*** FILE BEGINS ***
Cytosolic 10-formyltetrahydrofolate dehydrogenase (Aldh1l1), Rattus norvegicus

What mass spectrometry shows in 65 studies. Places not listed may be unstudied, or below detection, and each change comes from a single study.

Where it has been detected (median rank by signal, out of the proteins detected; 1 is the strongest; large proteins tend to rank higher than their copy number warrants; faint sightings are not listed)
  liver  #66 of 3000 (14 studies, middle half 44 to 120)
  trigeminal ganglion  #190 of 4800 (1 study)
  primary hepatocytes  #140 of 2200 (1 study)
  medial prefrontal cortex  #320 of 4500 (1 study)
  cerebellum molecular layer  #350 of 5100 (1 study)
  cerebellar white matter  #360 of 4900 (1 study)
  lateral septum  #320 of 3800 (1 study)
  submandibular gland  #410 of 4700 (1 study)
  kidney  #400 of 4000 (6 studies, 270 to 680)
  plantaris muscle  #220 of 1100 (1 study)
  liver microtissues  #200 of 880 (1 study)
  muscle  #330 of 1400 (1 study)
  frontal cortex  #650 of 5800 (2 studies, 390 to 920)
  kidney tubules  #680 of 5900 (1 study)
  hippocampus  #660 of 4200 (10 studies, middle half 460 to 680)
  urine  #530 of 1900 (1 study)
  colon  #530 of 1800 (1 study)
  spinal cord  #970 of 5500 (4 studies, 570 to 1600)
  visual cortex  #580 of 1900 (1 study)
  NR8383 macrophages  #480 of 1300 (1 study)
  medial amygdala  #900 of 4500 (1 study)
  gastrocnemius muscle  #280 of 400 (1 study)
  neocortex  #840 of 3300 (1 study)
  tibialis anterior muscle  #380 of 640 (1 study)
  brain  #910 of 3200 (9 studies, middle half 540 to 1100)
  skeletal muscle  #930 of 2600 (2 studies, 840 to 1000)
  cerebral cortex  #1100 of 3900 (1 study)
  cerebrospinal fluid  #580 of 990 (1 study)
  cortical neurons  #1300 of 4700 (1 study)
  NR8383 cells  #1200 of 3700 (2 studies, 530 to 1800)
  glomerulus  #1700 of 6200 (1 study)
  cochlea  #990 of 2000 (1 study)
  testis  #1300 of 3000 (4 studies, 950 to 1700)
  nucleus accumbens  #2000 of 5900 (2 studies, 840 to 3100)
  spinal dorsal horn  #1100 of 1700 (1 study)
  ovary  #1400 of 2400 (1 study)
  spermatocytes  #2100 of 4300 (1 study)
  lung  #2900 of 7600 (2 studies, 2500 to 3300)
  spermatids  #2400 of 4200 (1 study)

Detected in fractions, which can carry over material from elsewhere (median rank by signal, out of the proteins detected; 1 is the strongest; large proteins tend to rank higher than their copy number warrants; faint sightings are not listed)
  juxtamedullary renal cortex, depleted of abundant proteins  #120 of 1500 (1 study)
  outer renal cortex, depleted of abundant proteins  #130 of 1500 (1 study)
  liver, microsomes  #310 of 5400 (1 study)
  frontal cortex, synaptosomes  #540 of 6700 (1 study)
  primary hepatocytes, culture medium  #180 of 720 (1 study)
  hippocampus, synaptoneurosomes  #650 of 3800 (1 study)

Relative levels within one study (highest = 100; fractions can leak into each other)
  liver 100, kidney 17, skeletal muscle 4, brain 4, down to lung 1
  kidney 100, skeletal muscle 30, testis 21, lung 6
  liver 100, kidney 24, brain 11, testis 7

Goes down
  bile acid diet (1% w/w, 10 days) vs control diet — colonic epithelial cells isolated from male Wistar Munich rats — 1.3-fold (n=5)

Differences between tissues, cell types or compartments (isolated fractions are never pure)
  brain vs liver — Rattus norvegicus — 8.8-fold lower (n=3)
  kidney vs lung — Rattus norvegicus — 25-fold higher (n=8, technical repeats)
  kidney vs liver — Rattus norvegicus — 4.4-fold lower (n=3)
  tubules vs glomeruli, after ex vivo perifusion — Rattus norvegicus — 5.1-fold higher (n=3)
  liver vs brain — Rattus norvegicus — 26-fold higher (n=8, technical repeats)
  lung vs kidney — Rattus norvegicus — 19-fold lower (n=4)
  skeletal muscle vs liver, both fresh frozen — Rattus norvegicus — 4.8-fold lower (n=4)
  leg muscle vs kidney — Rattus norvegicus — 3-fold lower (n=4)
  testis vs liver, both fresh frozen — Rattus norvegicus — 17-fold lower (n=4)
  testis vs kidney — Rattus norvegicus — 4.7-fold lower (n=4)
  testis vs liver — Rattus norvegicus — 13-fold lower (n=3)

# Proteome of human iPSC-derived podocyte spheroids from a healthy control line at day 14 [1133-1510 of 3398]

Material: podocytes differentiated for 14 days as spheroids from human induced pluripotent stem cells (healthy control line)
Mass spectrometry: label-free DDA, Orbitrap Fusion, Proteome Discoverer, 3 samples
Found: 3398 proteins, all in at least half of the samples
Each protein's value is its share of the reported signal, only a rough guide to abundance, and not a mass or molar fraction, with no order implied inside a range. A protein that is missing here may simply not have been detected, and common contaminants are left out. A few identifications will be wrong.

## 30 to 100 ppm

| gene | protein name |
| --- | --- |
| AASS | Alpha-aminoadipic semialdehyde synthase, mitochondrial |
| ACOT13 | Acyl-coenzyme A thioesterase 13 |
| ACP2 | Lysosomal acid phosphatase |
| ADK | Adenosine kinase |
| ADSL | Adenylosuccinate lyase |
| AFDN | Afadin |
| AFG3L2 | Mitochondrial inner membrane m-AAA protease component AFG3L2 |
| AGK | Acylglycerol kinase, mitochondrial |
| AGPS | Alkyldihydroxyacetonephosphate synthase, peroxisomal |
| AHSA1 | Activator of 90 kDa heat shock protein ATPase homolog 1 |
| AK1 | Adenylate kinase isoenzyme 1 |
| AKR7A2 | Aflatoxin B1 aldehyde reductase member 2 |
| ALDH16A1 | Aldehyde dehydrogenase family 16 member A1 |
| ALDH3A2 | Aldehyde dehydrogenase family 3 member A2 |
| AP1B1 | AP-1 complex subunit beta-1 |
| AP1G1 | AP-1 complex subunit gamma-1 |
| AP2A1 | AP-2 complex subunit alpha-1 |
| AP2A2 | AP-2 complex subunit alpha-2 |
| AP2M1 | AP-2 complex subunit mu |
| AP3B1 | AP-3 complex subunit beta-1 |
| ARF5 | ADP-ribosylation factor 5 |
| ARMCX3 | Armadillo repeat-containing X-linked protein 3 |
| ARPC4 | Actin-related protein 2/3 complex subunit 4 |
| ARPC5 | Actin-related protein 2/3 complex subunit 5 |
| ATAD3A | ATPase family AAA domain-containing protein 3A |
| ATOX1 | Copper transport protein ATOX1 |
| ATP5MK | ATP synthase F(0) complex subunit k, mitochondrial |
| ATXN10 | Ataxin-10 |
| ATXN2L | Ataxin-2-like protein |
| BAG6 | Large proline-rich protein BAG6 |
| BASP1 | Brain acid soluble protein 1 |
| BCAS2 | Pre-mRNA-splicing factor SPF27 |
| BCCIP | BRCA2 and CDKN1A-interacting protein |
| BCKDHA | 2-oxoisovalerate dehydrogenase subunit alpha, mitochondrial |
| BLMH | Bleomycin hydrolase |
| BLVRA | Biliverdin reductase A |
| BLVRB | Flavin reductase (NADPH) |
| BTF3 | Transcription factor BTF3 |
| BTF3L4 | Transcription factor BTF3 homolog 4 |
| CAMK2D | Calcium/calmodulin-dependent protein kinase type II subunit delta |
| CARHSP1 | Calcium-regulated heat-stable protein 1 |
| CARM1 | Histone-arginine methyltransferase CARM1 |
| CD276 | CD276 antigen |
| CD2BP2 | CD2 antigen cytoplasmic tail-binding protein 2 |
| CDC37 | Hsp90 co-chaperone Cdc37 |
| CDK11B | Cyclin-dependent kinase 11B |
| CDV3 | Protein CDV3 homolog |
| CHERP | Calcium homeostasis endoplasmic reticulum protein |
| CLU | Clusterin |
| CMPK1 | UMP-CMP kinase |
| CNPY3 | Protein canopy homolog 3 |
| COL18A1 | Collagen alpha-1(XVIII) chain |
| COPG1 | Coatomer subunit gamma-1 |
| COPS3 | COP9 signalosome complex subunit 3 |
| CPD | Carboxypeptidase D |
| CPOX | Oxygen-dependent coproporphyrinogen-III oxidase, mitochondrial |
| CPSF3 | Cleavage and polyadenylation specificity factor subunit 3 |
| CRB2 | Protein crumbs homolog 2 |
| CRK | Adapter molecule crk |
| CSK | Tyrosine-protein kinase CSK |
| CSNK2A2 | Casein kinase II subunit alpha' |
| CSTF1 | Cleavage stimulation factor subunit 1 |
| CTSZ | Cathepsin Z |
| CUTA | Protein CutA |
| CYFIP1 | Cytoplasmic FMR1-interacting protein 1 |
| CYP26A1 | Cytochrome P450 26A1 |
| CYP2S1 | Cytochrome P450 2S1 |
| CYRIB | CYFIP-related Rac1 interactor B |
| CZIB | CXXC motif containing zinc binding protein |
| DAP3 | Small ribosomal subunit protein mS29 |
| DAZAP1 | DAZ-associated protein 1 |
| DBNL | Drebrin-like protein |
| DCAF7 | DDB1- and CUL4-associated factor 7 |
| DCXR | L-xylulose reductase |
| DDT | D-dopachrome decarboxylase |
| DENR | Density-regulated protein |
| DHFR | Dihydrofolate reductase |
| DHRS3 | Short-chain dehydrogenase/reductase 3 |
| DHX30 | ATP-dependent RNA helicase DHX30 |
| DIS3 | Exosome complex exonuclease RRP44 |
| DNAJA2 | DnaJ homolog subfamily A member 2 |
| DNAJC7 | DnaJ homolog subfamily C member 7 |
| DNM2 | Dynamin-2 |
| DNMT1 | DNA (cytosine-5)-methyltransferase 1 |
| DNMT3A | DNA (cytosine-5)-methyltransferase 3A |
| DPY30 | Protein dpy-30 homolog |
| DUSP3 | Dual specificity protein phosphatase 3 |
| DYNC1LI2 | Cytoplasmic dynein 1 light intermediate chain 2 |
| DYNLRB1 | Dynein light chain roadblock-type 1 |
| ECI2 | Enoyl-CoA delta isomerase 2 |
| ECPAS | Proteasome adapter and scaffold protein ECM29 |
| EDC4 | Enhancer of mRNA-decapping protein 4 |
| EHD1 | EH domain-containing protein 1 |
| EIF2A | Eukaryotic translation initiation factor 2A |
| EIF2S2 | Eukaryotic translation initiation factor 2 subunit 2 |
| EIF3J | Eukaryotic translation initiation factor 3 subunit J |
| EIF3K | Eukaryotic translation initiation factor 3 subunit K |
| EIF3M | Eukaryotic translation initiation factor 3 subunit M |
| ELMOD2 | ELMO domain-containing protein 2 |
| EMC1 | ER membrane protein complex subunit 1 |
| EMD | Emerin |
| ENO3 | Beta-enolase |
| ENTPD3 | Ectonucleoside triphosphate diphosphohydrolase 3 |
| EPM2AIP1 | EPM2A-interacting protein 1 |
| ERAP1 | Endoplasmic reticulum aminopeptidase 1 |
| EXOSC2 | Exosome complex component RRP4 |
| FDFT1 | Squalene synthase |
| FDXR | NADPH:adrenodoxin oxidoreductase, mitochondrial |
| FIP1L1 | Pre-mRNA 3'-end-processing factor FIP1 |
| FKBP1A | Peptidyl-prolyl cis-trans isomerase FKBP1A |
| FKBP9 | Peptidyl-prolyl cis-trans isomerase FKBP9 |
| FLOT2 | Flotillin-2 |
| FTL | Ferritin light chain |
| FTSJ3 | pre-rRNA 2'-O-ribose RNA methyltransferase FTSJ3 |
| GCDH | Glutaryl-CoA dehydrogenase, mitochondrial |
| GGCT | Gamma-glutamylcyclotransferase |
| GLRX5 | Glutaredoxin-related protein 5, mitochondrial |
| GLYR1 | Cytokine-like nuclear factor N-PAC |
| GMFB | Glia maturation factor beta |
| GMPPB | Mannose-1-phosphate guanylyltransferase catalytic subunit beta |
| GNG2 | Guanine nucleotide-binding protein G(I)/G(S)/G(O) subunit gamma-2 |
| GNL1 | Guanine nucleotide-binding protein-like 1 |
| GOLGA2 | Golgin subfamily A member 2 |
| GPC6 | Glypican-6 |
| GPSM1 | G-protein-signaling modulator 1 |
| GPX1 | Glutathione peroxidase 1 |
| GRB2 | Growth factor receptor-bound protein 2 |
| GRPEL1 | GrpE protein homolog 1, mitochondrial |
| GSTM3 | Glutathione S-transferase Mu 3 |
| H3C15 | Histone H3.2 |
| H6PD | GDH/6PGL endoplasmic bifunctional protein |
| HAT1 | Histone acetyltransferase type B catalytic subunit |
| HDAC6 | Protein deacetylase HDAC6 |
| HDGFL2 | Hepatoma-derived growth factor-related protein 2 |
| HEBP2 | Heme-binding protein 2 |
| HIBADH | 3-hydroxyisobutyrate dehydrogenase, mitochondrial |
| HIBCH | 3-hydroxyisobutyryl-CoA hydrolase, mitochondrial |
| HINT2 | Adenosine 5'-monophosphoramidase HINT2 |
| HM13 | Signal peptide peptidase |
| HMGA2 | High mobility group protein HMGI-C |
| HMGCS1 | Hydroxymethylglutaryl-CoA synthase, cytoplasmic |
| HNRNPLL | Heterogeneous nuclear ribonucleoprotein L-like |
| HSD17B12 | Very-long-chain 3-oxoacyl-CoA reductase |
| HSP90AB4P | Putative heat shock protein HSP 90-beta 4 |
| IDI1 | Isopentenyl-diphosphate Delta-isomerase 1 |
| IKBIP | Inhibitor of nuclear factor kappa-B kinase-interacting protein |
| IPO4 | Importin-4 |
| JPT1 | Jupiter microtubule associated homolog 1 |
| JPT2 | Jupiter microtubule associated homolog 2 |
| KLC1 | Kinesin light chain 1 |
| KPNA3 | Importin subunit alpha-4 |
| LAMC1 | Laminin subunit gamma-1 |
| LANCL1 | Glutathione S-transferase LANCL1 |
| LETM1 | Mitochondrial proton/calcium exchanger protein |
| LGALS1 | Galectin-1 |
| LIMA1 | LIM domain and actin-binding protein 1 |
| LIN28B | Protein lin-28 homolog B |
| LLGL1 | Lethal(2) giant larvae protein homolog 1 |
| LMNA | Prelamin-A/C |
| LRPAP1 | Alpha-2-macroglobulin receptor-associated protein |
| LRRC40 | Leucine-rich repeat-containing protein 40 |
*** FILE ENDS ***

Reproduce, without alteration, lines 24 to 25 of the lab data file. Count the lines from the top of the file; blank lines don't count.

  medial amygdala  #900 of 4500 (1 study)
  gastrocnemius muscle  #280 of 400 (1 study)